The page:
Where is your money going? How much money was spent on fast food last month? How much are you saving? If you can't answer these questions, you may not be managing your money as well as you should and even worse, you may be throwing money away and not even know it. Budgeting software can help you keep track of where your money is going. Gone are the days when financial software took more time to use than conventional paper checkbook registers. Here are a few good options.
TUTORIAL: Setting Up A Budget
Although you may not know how to pronounce the title, YNAB is short for "You Need a Budget" and it's a classic David and Goliath story. YNAB got its start as an excel spreadsheet by developer Jesse Mecham. YNAB 3 has grown exponentially since then. Now available as a stand-alone application for your computer, YNAB 3 was named the best Windows personal finance software for 2011 in an Ask.com poll.
Although this product may not be as feature-packed as some of the larger software packages, for many, that's ok. If your finances are far less than complex, YNAB 3 might be the perfect package for you. Not to say that it isn't full of features, though. The development team of YNAB continues to evolve the product and with its free online classes, you're sure to make quick work of the learning curve that often accompanies software packages. (Make it to the end of the month, before you run out of money. For more, see The Beauty Of Budgeting.)
If YNAB is the David of budgeting software, Quicken is the Goliath. Quicken is developed by Intuit, a large company with the resources to lead the way in financial software. Small and medium-sized businesses all over the world use Quickbooks, one of the most popular accounting software packages on the market for its ease of use. Quicken is the personal finance version. You'll like the easy to figure out interface, the automatic download of you bank information, and all of the other tools alongside of the budgeting features. Intuit offers various levels of Quicken with Quicken Deluxe being the most popular. (For related reading, see 6 Steps To A Better Business Budget.)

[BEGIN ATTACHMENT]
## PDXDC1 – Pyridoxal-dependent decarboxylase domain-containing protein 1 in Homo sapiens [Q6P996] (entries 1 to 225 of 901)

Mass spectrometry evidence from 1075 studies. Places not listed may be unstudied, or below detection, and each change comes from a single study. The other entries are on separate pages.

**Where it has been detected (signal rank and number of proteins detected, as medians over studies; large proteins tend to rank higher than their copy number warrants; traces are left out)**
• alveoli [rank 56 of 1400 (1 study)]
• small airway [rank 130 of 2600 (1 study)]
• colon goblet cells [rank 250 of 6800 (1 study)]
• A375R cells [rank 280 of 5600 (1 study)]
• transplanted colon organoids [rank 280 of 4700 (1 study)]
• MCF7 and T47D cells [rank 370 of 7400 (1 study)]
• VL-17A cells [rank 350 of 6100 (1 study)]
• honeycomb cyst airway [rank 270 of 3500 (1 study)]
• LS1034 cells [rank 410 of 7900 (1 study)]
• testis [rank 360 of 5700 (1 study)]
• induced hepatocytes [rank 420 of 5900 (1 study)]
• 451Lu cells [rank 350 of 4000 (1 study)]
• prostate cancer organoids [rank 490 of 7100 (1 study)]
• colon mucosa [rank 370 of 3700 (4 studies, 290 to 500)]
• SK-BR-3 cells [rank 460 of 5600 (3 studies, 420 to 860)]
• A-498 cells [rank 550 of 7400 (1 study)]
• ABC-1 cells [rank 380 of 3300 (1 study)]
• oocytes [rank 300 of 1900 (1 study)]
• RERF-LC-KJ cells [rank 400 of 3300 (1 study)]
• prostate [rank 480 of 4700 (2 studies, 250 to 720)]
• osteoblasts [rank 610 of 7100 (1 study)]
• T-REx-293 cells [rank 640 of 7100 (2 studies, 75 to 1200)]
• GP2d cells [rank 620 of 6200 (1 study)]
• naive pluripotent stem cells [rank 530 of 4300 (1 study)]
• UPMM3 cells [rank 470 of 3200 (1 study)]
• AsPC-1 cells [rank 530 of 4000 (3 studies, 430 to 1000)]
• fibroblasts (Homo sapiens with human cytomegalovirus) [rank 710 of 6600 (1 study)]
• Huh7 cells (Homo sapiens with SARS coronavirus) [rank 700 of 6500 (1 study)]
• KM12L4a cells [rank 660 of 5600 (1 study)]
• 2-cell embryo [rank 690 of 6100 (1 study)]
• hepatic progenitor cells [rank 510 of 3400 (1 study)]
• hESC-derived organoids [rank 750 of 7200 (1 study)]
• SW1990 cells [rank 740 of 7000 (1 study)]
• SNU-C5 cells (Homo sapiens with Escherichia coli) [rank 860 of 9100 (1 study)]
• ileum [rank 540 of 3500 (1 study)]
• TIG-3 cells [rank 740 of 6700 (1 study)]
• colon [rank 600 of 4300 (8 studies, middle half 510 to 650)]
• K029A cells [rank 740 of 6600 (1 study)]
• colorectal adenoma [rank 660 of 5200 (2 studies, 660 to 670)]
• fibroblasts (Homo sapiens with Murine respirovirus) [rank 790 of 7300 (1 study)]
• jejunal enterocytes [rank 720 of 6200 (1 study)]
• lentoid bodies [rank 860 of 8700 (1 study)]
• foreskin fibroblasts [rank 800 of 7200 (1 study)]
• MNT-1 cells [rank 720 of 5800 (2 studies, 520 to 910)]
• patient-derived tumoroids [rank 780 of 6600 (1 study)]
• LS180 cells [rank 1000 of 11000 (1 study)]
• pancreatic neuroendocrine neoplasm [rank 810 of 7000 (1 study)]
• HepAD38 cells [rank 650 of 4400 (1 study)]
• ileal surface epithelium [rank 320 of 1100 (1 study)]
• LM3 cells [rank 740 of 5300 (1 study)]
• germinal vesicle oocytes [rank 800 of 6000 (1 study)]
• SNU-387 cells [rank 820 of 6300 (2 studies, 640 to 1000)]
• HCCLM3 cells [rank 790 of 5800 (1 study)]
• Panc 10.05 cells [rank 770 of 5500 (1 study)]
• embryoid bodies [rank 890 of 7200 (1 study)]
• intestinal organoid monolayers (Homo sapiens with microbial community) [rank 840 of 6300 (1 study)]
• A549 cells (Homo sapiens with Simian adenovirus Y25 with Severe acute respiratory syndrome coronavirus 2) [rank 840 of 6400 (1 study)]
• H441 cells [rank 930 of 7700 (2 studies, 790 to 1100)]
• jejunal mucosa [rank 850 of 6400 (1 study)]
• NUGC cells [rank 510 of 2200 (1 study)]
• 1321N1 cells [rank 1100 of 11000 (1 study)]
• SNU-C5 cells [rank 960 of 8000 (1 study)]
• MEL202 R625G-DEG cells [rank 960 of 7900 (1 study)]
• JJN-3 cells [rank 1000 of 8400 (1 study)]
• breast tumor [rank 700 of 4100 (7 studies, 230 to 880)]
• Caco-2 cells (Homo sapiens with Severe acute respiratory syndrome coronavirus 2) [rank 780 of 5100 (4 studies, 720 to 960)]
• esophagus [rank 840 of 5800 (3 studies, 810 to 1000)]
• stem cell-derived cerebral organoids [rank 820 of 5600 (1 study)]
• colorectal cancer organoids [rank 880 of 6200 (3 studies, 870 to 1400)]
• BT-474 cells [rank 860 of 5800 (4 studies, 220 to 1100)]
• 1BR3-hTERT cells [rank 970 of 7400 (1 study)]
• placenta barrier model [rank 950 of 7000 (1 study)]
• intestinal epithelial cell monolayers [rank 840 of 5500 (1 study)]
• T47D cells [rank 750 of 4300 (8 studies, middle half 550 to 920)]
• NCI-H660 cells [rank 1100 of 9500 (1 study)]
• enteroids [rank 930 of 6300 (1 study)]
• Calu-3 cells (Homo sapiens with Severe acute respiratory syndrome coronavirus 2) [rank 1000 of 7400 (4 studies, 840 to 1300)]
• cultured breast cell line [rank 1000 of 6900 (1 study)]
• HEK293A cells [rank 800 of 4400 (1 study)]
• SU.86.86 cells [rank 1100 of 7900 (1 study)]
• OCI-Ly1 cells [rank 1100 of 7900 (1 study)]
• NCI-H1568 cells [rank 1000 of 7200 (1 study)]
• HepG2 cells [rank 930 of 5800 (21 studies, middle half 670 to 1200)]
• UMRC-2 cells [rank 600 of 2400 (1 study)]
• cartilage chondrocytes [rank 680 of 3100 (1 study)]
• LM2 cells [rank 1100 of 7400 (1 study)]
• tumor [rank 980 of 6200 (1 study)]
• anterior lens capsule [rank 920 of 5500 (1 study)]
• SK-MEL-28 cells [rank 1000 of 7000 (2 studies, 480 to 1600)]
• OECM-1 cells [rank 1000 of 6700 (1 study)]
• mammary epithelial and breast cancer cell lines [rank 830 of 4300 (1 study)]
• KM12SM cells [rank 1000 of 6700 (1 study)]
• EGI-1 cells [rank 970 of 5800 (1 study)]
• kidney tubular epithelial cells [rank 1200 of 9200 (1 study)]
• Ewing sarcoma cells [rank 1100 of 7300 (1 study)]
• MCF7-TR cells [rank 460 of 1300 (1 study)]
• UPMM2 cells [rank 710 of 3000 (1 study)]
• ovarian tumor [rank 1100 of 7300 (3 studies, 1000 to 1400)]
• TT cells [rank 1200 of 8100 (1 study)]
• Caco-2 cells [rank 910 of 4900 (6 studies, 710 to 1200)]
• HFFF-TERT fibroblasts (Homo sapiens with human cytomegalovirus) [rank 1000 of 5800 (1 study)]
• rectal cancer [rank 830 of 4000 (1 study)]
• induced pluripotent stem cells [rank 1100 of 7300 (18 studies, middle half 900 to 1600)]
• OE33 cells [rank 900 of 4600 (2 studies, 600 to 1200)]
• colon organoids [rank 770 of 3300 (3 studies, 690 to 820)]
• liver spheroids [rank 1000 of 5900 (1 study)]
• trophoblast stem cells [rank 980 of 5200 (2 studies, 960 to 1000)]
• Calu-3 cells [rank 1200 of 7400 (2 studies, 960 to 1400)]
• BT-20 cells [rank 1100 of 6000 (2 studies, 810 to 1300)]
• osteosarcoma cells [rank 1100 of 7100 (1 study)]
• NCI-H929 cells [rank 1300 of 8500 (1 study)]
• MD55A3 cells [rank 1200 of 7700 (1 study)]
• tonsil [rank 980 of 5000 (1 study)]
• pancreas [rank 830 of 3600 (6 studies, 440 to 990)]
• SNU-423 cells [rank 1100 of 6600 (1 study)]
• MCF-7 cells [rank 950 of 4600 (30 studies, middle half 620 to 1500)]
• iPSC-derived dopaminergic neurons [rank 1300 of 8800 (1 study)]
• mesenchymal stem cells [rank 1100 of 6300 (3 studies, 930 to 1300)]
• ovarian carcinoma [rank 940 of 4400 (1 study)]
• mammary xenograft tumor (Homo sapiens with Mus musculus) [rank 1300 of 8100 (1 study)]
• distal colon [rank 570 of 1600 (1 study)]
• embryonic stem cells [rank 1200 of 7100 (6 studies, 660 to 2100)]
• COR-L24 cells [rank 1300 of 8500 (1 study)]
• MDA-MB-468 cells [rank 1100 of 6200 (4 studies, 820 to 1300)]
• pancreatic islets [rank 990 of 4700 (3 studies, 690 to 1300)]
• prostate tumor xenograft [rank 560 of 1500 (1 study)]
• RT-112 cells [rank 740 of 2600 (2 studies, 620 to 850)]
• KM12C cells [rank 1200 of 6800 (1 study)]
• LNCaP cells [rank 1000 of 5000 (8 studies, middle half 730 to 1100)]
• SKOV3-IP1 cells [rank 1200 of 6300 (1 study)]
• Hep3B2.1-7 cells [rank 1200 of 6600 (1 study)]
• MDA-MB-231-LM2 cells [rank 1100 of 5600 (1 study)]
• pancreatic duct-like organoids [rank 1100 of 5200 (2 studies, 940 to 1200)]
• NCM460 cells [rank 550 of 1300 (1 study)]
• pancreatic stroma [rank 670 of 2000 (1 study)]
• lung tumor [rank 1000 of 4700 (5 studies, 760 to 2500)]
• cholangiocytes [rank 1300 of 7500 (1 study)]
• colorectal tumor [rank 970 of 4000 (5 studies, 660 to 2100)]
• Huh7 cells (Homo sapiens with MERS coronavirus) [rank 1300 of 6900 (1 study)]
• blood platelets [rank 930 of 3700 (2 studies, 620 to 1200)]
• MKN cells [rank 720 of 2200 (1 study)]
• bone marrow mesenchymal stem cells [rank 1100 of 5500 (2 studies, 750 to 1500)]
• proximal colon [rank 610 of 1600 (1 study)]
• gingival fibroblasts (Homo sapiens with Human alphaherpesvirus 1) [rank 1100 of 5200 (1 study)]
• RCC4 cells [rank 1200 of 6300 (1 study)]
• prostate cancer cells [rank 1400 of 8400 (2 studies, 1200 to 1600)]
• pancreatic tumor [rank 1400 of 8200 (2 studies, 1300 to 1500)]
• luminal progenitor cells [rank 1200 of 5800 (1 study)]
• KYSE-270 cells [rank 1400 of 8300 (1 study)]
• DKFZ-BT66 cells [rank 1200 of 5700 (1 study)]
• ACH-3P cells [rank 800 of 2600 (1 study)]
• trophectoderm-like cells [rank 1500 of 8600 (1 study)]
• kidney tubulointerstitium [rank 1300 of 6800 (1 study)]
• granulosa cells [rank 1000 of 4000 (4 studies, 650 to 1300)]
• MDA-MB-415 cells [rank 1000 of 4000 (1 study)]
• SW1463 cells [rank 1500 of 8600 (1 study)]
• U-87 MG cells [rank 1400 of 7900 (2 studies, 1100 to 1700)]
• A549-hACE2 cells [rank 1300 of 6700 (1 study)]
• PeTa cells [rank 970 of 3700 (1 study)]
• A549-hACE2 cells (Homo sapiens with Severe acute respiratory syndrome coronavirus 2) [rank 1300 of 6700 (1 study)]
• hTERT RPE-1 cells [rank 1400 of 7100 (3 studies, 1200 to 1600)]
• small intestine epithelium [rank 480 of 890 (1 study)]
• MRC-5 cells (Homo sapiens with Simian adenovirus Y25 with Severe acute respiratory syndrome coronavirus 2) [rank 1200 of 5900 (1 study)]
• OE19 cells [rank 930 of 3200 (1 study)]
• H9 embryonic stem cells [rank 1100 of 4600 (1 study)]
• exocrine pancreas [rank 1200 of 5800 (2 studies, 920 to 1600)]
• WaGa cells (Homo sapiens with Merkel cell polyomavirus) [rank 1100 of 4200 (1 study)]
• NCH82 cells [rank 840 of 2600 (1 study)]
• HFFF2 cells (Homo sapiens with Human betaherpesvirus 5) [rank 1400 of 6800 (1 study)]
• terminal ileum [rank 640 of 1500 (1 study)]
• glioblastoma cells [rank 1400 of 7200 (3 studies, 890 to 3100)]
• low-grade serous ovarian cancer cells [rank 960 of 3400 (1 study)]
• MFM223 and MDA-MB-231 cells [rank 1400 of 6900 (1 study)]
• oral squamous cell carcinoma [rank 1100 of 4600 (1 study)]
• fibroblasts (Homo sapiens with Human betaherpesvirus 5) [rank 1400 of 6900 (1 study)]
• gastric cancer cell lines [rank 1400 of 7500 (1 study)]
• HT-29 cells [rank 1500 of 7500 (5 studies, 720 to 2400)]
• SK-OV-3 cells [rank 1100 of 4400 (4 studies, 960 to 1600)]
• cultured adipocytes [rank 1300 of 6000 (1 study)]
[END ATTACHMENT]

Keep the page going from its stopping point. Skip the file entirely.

Mint was one of those small internet ventures created by one person looking for a better way to manage his finances. Aaron Patzer created Mint in 2005 and just four years later, he was able to sell it for $170 million. Mint.com, recently acquired by Intuit, allows users to track their finances, receive offers from companies who may be able to offer better loan or savings rates, and receive e-mail and text alerts if they go over budget or have questionable transactions associated with them. The best part about Mint.com is that it's absolutely free. It doesn't have all of the features of quicken or YNAB but it is still a valuable tool and, with the acquisition by Intuit, it continues to grow in to a powerful budgeting tool. (For more, see Top 5 Budgeting Questions Answered.)
TUTORIAL: Maintaining Your Budget
Budget Tracker not only allows you to keep all of your finances in one place, you can create budgets, track cooking recipes, contacts, shopping lists, garage sales and just about anything else that is difficult to manage in your daily life. This online tool also allows you to forecast your income as well as perform activities for your business including invoices, inventory management, income statements and balance sheets. For the person who is looking for a basic financial package capable of doing a lot of different tasks in one place, Budget Tracker is work a look - and it's free. (Stick to your budget every day with these 15 simple tips. For more, see Squeeze A Greenback Out Of Your Latte.)
If you have ever used programs like Firefox or Linux, you may have heard of open source software. Open source software is often free to the public and is developed by a team of volunteer programmers who have an interest in evolving the program. Some of these programs later go on to become actual companies, but just because open source software doesn't come with a mega advertising budget doesn't mean that it isn't worth a try. DSBudget is an open source package that is designed to be simple. You assign all of your expenses to categories and the program shows you where your money is going using text-based reports and graphs. It's easy to install on your computer, it's a small program so it won't run slowly on older computers - and it's free. (For more, see Budgeting When You're Broke.)
The Bottom Line
We should all have a blueprint for our money, and financial software makes it easy to do so. Luckily, there are numerous options on the market that work well. (Not everyone is cut out for online or heavily-involved budgeting. For more, see 3 Alternative Budgeting Styles.)